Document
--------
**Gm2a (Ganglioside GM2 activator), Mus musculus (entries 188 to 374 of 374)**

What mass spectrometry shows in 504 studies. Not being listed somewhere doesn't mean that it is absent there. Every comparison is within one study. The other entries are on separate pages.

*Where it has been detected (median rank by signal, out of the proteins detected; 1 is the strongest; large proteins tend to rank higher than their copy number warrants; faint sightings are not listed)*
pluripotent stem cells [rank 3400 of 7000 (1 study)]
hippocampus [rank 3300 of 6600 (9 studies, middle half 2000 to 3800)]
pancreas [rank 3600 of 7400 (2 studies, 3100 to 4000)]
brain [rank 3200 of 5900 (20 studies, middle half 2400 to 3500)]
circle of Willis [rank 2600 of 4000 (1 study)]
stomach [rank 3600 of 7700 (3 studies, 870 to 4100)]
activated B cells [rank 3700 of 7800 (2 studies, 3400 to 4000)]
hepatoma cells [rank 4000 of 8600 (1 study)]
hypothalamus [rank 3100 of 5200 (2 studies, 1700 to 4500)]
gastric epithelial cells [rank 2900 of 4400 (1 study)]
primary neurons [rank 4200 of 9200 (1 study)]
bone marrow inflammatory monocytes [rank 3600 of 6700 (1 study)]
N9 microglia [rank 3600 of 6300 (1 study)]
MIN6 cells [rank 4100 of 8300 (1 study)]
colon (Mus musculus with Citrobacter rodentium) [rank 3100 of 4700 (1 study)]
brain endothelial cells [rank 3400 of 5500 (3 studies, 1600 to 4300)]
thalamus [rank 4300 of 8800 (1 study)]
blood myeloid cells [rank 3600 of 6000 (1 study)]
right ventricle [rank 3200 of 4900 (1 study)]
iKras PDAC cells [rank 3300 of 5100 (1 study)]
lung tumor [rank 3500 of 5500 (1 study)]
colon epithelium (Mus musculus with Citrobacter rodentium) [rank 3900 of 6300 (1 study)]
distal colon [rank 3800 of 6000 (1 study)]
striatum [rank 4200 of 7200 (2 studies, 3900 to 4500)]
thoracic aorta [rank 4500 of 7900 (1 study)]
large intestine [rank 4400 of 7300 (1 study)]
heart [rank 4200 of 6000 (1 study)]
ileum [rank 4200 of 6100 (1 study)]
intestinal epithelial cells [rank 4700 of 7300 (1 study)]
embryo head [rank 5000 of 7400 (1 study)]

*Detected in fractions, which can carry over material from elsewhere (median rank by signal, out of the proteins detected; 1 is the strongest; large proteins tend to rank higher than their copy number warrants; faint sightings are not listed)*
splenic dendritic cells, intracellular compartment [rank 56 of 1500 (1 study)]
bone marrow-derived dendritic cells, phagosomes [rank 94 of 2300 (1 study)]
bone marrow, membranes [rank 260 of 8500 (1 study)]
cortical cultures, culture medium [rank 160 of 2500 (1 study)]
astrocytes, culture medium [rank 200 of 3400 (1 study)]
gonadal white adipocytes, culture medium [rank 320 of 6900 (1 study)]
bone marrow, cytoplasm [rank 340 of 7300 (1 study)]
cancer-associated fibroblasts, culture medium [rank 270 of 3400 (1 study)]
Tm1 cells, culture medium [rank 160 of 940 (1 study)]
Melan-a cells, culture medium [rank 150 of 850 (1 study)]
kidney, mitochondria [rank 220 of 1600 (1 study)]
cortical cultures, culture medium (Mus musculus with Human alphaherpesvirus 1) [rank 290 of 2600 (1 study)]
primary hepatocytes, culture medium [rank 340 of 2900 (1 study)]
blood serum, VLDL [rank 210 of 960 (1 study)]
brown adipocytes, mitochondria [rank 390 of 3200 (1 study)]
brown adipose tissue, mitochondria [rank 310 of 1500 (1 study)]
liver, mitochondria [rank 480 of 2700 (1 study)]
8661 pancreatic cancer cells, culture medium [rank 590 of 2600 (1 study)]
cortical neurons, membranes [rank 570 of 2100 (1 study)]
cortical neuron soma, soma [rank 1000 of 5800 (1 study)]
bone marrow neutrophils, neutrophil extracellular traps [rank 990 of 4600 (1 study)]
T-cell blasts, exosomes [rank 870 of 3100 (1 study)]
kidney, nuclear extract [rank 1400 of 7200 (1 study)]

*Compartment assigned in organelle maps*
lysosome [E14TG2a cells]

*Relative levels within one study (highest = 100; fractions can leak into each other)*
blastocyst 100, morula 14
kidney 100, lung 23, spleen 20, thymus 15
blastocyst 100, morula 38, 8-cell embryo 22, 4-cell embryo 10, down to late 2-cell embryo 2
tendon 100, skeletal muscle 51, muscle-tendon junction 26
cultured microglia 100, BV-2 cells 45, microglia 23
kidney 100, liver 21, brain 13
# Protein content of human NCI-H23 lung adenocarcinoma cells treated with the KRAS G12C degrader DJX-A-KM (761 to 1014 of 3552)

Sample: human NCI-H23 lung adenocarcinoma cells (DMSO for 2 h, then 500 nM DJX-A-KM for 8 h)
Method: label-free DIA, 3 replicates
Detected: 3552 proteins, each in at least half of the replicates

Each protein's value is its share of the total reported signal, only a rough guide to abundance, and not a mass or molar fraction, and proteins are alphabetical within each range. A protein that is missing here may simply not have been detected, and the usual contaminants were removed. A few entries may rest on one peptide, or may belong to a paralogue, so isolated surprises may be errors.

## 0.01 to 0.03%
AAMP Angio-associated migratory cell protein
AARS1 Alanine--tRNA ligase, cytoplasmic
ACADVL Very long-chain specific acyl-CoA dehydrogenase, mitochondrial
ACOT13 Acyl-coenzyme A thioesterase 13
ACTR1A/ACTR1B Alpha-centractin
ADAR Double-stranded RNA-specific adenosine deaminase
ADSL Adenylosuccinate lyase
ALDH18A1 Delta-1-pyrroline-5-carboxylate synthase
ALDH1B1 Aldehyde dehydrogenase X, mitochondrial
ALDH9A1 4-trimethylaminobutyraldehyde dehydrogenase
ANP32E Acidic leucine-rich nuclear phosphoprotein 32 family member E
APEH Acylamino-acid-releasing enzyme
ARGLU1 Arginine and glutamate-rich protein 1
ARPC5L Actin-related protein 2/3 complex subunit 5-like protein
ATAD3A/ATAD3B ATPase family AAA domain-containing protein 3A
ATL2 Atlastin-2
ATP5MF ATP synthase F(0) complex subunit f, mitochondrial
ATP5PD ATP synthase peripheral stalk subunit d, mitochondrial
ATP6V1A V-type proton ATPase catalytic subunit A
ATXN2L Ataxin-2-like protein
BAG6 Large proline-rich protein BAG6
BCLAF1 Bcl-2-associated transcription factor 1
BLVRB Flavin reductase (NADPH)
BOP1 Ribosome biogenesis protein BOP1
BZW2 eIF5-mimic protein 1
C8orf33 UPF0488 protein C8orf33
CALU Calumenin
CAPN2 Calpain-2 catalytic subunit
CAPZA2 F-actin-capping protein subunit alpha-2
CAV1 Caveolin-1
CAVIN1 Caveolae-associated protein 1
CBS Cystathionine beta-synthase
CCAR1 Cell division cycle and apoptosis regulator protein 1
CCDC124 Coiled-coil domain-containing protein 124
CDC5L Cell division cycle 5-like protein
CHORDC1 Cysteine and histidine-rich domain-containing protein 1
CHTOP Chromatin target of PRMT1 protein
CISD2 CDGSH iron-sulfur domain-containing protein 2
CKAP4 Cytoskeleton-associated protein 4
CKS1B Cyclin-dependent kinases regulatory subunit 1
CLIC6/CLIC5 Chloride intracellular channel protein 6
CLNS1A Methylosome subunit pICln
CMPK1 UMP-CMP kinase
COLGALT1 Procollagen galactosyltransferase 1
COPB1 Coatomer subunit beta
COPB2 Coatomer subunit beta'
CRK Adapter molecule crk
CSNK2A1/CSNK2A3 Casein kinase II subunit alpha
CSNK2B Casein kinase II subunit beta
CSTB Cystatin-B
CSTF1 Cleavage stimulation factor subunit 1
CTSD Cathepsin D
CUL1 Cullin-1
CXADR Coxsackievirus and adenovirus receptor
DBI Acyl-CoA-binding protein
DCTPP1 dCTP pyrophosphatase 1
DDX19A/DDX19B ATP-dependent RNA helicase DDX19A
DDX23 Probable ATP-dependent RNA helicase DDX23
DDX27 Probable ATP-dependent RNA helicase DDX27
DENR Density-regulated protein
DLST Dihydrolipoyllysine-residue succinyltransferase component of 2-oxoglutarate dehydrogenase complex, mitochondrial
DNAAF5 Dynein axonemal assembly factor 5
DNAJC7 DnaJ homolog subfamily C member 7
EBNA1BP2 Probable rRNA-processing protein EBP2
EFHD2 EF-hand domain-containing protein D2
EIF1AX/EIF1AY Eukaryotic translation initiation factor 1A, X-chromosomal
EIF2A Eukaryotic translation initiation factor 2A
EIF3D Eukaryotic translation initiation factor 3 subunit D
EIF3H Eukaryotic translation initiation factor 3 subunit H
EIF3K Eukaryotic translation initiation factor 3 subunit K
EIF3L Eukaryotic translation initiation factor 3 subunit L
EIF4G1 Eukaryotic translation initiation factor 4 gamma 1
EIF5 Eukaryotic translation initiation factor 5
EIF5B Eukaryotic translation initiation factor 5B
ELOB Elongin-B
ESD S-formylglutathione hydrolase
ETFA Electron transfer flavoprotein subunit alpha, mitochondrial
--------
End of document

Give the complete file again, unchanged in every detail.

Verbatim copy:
**Gm2a (Ganglioside GM2 activator), Mus musculus (entries 188 to 374 of 374)**

What mass spectrometry shows in 504 studies. Not being listed somewhere doesn't mean that it is absent there. Every comparison is within one study. The other entries are on separate pages.

*Where it has been detected (median rank by signal, out of the proteins detected; 1 is the strongest; large proteins tend to rank higher than their copy number warrants; faint sightings are not listed)*
pluripotent stem cells [rank 3400 of 7000 (1 study)]
hippocampus [rank 3300 of 6600 (9 studies, middle half 2000 to 3800)]
pancreas [rank 3600 of 7400 (2 studies, 3100 to 4000)]
brain [rank 3200 of 5900 (20 studies, middle half 2400 to 3500)]
circle of Willis [rank 2600 of 4000 (1 study)]
stomach [rank 3600 of 7700 (3 studies, 870 to 4100)]
activated B cells [rank 3700 of 7800 (2 studies, 3400 to 4000)]
hepatoma cells [rank 4000 of 8600 (1 study)]
hypothalamus [rank 3100 of 5200 (2 studies, 1700 to 4500)]
gastric epithelial cells [rank 2900 of 4400 (1 study)]
primary neurons [rank 4200 of 9200 (1 study)]
bone marrow inflammatory monocytes [rank 3600 of 6700 (1 study)]
N9 microglia [rank 3600 of 6300 (1 study)]
MIN6 cells [rank 4100 of 8300 (1 study)]
colon (Mus musculus with Citrobacter rodentium) [rank 3100 of 4700 (1 study)]
brain endothelial cells [rank 3400 of 5500 (3 studies, 1600 to 4300)]
thalamus [rank 4300 of 8800 (1 study)]
blood myeloid cells [rank 3600 of 6000 (1 study)]
right ventricle [rank 3200 of 4900 (1 study)]
iKras PDAC cells [rank 3300 of 5100 (1 study)]
lung tumor [rank 3500 of 5500 (1 study)]
colon epithelium (Mus musculus with Citrobacter rodentium) [rank 3900 of 6300 (1 study)]
distal colon [rank 3800 of 6000 (1 study)]
striatum [rank 4200 of 7200 (2 studies, 3900 to 4500)]
thoracic aorta [rank 4500 of 7900 (1 study)]
large intestine [rank 4400 of 7300 (1 study)]
heart [rank 4200 of 6000 (1 study)]
ileum [rank 4200 of 6100 (1 study)]
intestinal epithelial cells [rank 4700 of 7300 (1 study)]
embryo head [rank 5000 of 7400 (1 study)]

*Detected in fractions, which can carry over material from elsewhere (median rank by signal, out of the proteins detected; 1 is the strongest; large proteins tend to rank higher than their copy number warrants; faint sightings are not listed)*
splenic dendritic cells, intracellular compartment [rank 56 of 1500 (1 study)]
bone marrow-derived dendritic cells, phagosomes [rank 94 of 2300 (1 study)]
bone marrow, membranes [rank 260 of 8500 (1 study)]
cortical cultures, culture medium [rank 160 of 2500 (1 study)]
astrocytes, culture medium [rank 200 of 3400 (1 study)]
gonadal white adipocytes, culture medium [rank 320 of 6900 (1 study)]
bone marrow, cytoplasm [rank 340 of 7300 (1 study)]
cancer-associated fibroblasts, culture medium [rank 270 of 3400 (1 study)]
Tm1 cells, culture medium [rank 160 of 940 (1 study)]
Melan-a cells, culture medium [rank 150 of 850 (1 study)]
kidney, mitochondria [rank 220 of 1600 (1 study)]
cortical cultures, culture medium (Mus musculus with Human alphaherpesvirus 1) [rank 290 of 2600 (1 study)]
primary hepatocytes, culture medium [rank 340 of 2900 (1 study)]
blood serum, VLDL [rank 210 of 960 (1 study)]
brown adipocytes, mitochondria [rank 390 of 3200 (1 study)]
brown adipose tissue, mitochondria [rank 310 of 1500 (1 study)]
liver, mitochondria [rank 480 of 2700 (1 study)]
8661 pancreatic cancer cells, culture medium [rank 590 of 2600 (1 study)]
cortical neurons, membranes [rank 570 of 2100 (1 study)]
cortical neuron soma, soma [rank 1000 of 5800 (1 study)]
bone marrow neutrophils, neutrophil extracellular traps [rank 990 of 4600 (1 study)]
T-cell blasts, exosomes [rank 870 of 3100 (1 study)]
kidney, nuclear extract [rank 1400 of 7200 (1 study)]

*Compartment assigned in organelle maps*
lysosome [E14TG2a cells]

*Relative levels within one study (highest = 100; fractions can leak into each other)*
blastocyst 100, morula 14
kidney 100, lung 23, spleen 20, thymus 15
blastocyst 100, morula 38, 8-cell embryo 22, 4-cell embryo 10, down to late 2-cell embryo 2
tendon 100, skeletal muscle 51, muscle-tendon junction 26
cultured microglia 100, BV-2 cells 45, microglia 23
kidney 100, liver 21, brain 13
# Protein content of human NCI-H23 lung adenocarcinoma cells treated with the KRAS G12C degrader DJX-A-KM (761 to 1014 of 3552)

Sample: human NCI-H23 lung adenocarcinoma cells (DMSO for 2 h, then 500 nM DJX-A-KM for 8 h)
Method: label-free DIA, 3 replicates
Detected: 3552 proteins, each in at least half of the replicates

Each protein's value is its share of the total reported signal, only a rough guide to abundance, and not a mass or molar fraction, and proteins are alphabetical within each range. A protein that is missing here may simply not have been detected, and the usual contaminants were removed. A few entries may rest on one peptide, or may belong to a paralogue, so isolated surprises may be errors.

## 0.01 to 0.03%
AAMP Angio-associated migratory cell protein
AARS1 Alanine--tRNA ligase, cytoplasmic
ACADVL Very long-chain specific acyl-CoA dehydrogenase, mitochondrial
ACOT13 Acyl-coenzyme A thioesterase 13
ACTR1A/ACTR1B Alpha-centractin
ADAR Double-stranded RNA-specific adenosine deaminase
ADSL Adenylosuccinate lyase
ALDH18A1 Delta-1-pyrroline-5-carboxylate synthase
ALDH1B1 Aldehyde dehydrogenase X, mitochondrial
ALDH9A1 4-trimethylaminobutyraldehyde dehydrogenase
ANP32E Acidic leucine-rich nuclear phosphoprotein 32 family member E
APEH Acylamino-acid-releasing enzyme
ARGLU1 Arginine and glutamate-rich protein 1
ARPC5L Actin-related protein 2/3 complex subunit 5-like protein
ATAD3A/ATAD3B ATPase family AAA domain-containing protein 3A
ATL2 Atlastin-2
ATP5MF ATP synthase F(0) complex subunit f, mitochondrial
ATP5PD ATP synthase peripheral stalk subunit d, mitochondrial
ATP6V1A V-type proton ATPase catalytic subunit A
ATXN2L Ataxin-2-like protein
BAG6 Large proline-rich protein BAG6
BCLAF1 Bcl-2-associated transcription factor 1
BLVRB Flavin reductase (NADPH)
BOP1 Ribosome biogenesis protein BOP1
BZW2 eIF5-mimic protein 1
C8orf33 UPF0488 protein C8orf33
CALU Calumenin
CAPN2 Calpain-2 catalytic subunit
CAPZA2 F-actin-capping protein subunit alpha-2
CAV1 Caveolin-1
CAVIN1 Caveolae-associated protein 1
CBS Cystathionine beta-synthase
CCAR1 Cell division cycle and apoptosis regulator protein 1
CCDC124 Coiled-coil domain-containing protein 124
CDC5L Cell division cycle 5-like protein
CHORDC1 Cysteine and histidine-rich domain-containing protein 1
CHTOP Chromatin target of PRMT1 protein
CISD2 CDGSH iron-sulfur domain-containing protein 2
CKAP4 Cytoskeleton-associated protein 4
CKS1B Cyclin-dependent kinases regulatory subunit 1
CLIC6/CLIC5 Chloride intracellular channel protein 6
CLNS1A Methylosome subunit pICln
CMPK1 UMP-CMP kinase
COLGALT1 Procollagen galactosyltransferase 1
COPB1 Coatomer subunit beta
COPB2 Coatomer subunit beta'
CRK Adapter molecule crk
CSNK2A1/CSNK2A3 Casein kinase II subunit alpha
CSNK2B Casein kinase II subunit beta
CSTB Cystatin-B
CSTF1 Cleavage stimulation factor subunit 1
CTSD Cathepsin D
CUL1 Cullin-1
CXADR Coxsackievirus and adenovirus receptor
DBI Acyl-CoA-binding protein
DCTPP1 dCTP pyrophosphatase 1
DDX19A/DDX19B ATP-dependent RNA helicase DDX19A
DDX23 Probable ATP-dependent RNA helicase DDX23
DDX27 Probable ATP-dependent RNA helicase DDX27
DENR Density-regulated protein
DLST Dihydrolipoyllysine-residue succinyltransferase component of 2-oxoglutarate dehydrogenase complex, mitochondrial
DNAAF5 Dynein axonemal assembly factor 5
DNAJC7 DnaJ homolog subfamily C member 7
EBNA1BP2 Probable rRNA-processing protein EBP2
EFHD2 EF-hand domain-containing protein D2
EIF1AX/EIF1AY Eukaryotic translation initiation factor 1A, X-chromosomal
EIF2A Eukaryotic translation initiation factor 2A
EIF3D Eukaryotic translation initiation factor 3 subunit D
EIF3H Eukaryotic translation initiation factor 3 subunit H
EIF3K Eukaryotic translation initiation factor 3 subunit K
EIF3L Eukaryotic translation initiation factor 3 subunit L
EIF4G1 Eukaryotic translation initiation factor 4 gamma 1
EIF5 Eukaryotic translation initiation factor 5
EIF5B Eukaryotic translation initiation factor 5B
ELOB Elongin-B
ESD S-formylglutathione hydrolase
ETFA Electron transfer flavoprotein subunit alpha, mitochondrial